Their plans, which both acknowledge will take some time to achieve the desired impact, are still a work in progress as the county grows. Commercial and residential redevelopment continue to bring more drivers into the County adding to traffic congestion and more distracted drivers on the roads. Despite the tragic start of the year, especially in southern Maryland on I-210 between Oxon Hill and Acockeek, 2018 marked the significant drop in the number of driving fatalities since 2014.

Five years ago when the proliferation of speed cameras and checkpoints began on Indian Head Highway, there were 69 driver related deaths compared to 54 homicides. Each year since there has been a steady decline. Last year there were 49 traffic fatalities.

“This community is rapidly evolving and this department is evolving to meet their needs,” Stawinski said. “The number of fatal collisions have reduced year after year.”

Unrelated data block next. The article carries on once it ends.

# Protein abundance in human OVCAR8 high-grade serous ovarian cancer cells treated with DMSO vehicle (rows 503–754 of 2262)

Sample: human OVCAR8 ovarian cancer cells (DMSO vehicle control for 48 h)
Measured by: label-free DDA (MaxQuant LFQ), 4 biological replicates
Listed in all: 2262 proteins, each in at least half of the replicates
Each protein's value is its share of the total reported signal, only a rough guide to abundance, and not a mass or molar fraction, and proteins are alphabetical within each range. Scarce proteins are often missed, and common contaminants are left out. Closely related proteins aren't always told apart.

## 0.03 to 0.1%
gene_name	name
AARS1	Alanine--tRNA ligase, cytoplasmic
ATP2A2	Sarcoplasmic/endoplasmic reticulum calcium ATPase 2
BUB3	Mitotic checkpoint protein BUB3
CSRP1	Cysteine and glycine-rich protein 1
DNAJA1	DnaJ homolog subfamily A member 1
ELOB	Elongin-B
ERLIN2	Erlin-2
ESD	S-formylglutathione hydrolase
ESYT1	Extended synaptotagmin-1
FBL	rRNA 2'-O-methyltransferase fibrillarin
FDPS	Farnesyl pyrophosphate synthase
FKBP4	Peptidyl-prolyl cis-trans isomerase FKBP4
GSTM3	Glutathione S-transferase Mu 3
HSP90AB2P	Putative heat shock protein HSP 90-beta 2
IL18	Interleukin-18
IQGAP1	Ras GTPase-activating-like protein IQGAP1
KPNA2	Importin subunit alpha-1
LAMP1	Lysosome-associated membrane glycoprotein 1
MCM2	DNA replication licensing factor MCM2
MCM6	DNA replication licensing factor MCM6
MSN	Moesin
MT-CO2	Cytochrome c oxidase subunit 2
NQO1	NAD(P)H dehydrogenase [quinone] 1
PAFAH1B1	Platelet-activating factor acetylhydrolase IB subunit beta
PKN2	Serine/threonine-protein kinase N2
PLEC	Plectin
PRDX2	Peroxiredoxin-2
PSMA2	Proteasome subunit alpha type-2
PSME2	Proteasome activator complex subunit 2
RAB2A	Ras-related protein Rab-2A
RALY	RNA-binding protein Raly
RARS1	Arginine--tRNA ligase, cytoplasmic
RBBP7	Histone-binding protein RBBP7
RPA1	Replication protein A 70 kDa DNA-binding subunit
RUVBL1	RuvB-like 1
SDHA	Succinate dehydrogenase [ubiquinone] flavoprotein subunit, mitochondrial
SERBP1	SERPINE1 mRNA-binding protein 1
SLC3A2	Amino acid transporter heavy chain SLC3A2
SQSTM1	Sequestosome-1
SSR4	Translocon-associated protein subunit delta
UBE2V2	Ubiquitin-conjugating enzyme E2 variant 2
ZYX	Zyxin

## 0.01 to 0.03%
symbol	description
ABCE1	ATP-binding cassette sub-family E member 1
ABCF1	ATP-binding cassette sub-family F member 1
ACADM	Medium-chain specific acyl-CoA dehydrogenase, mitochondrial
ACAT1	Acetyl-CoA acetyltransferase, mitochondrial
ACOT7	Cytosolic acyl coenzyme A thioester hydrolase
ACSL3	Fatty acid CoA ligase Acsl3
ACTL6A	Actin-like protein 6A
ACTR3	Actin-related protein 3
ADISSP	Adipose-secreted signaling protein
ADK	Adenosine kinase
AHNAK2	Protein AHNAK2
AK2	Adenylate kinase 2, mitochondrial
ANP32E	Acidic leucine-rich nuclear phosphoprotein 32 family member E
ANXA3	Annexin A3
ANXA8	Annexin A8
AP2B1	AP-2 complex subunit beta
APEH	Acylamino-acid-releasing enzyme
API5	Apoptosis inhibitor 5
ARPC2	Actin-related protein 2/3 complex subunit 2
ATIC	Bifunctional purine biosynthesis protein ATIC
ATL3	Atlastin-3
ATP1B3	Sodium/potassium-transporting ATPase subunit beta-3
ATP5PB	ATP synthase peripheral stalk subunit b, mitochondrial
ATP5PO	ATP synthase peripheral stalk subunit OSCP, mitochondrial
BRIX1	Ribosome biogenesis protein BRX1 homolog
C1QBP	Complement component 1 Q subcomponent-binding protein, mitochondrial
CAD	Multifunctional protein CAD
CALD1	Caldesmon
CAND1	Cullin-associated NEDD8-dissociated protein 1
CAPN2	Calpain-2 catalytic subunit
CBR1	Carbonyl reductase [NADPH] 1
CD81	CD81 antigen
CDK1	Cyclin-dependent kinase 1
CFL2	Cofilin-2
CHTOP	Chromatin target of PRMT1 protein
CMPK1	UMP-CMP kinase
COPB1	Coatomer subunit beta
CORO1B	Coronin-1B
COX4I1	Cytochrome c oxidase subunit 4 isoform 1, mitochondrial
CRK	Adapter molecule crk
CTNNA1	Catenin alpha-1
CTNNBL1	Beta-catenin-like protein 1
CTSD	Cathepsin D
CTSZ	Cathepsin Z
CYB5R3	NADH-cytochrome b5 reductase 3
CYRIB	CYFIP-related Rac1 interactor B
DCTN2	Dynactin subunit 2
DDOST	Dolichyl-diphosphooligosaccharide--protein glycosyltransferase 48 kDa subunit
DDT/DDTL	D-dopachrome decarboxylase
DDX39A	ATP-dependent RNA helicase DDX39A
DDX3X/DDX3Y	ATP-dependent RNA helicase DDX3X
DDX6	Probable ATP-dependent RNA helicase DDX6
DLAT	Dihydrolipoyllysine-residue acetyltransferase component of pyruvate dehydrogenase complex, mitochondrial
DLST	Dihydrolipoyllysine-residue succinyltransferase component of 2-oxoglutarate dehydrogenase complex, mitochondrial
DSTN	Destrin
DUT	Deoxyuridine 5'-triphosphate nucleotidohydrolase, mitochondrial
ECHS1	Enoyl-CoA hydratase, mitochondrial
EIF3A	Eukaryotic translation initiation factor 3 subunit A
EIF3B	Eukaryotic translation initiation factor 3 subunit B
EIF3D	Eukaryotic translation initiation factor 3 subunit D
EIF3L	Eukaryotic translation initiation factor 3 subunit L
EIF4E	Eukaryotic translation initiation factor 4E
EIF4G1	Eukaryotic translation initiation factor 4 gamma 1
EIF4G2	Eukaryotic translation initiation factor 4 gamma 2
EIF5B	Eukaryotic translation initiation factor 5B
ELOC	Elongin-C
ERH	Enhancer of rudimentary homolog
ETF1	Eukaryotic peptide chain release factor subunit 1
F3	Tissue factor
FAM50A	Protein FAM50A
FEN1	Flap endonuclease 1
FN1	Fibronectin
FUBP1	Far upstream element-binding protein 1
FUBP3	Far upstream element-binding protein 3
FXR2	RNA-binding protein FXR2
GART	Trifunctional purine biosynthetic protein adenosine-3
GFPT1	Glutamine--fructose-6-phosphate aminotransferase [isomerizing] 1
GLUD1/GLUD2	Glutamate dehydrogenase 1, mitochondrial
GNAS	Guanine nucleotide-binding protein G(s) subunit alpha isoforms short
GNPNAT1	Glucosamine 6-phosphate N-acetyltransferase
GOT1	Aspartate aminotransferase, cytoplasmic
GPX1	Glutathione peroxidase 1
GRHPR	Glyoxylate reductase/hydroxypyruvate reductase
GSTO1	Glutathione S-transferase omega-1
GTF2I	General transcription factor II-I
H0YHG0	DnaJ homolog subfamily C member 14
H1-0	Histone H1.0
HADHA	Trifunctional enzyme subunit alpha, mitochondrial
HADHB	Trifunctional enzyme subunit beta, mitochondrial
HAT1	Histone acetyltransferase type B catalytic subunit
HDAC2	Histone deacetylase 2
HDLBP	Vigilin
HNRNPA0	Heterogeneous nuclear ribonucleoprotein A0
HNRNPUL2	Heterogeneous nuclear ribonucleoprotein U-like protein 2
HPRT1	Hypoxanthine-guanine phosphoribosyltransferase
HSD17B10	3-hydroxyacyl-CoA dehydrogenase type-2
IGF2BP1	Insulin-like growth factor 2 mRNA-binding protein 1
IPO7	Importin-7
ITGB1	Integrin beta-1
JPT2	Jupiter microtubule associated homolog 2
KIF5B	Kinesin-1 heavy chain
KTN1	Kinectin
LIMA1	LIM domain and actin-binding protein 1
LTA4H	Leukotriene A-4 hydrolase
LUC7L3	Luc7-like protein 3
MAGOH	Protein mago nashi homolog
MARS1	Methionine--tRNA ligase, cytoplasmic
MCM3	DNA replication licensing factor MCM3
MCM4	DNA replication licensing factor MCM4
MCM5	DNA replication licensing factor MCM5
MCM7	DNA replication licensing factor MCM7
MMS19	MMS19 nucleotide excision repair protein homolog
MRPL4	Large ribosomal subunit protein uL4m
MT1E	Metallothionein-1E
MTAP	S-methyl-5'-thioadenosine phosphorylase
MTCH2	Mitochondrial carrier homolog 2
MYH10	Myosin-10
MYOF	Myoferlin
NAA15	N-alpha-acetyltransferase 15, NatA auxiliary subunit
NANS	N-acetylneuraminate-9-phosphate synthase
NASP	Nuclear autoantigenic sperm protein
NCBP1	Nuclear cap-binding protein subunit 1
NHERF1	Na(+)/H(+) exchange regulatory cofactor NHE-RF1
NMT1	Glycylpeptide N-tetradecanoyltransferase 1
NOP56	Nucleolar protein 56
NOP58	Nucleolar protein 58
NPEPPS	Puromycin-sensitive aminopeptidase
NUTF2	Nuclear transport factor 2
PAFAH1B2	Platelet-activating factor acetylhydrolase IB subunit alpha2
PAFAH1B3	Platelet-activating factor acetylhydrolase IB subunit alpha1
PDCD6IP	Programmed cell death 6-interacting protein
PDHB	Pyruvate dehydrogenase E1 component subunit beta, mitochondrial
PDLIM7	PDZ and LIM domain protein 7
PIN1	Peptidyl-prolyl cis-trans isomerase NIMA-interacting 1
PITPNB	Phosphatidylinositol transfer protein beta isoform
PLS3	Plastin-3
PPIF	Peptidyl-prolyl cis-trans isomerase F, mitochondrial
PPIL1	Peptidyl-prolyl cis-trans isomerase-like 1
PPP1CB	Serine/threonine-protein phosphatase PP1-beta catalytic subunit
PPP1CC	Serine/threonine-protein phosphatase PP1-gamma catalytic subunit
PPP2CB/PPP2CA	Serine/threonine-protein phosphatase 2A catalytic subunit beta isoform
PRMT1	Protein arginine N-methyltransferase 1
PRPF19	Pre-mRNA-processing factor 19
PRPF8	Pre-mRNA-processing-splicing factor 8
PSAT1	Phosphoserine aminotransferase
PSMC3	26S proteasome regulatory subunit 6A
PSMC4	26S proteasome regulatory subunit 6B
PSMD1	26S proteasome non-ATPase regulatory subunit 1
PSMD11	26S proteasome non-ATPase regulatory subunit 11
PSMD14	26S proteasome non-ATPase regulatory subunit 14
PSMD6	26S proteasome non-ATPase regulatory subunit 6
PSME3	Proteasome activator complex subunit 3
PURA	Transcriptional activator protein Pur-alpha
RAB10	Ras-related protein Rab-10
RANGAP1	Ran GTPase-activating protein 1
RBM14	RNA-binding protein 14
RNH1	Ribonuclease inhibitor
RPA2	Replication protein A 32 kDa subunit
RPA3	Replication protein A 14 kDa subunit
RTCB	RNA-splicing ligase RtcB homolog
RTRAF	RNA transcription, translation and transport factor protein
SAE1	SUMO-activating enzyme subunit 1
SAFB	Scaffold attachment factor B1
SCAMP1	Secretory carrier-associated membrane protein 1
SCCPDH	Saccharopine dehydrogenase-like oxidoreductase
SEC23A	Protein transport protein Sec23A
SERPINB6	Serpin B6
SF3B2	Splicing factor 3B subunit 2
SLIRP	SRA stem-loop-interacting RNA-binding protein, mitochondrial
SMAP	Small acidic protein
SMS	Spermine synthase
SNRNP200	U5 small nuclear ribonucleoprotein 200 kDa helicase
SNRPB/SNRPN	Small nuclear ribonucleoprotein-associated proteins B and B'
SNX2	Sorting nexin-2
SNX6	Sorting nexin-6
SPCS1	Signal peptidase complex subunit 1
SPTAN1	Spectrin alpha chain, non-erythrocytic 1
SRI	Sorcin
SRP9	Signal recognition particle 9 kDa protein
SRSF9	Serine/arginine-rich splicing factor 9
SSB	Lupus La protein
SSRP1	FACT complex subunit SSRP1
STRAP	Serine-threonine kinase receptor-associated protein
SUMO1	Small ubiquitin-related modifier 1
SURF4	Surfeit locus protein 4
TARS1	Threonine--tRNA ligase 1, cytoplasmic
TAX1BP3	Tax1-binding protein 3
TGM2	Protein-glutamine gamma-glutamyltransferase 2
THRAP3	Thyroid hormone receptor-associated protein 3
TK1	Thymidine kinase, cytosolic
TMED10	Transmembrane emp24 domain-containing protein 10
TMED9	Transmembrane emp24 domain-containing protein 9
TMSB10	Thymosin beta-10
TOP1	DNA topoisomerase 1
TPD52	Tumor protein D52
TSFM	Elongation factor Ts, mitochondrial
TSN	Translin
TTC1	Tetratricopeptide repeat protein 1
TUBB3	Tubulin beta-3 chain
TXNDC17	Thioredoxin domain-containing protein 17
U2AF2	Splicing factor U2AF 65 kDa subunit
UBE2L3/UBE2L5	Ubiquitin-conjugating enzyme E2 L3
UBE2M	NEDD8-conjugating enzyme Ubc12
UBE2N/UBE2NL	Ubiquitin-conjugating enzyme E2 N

While educating drivers remains paramount, Prince George’s leaders remain committed to enforcing the traffic laws already on the books. Drivers who are distracted will feel the wrath of law enforcement authorities who have been empowered to write more tickets for drivers who text or have their hands full while driving.

The generation of new drivers who are addicted to their mobile devices are being urged to remember that texting and social media updates while being behind the wheel can lead to criminal charges or much worse.

“It doesn’t matter what age,” Alsobrooks said. “Drivers have to remain focused on the road.”

Braveboy promises to fully prosecute those who are driving impaired and cause a fatal accident.

“There is nothing worse than someone who is not wearing a seatbelt and involved in a collision,” Braveboy said. “Limbs can be severed or lead to something even worse. It can be heartbreaking for families when they can’t leave the casket open during the funeral.”

This article originally appeared in The Afro.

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Activism

Oakland Post: Week of June 12-18, 2024

The printed Weekly Edition of the Oakland Post: Week of June 12-18, 2024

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Bay Area

Sen. Wiener, Mayor Breed Announce Bill to Shut Down Fencing of Stolen Goods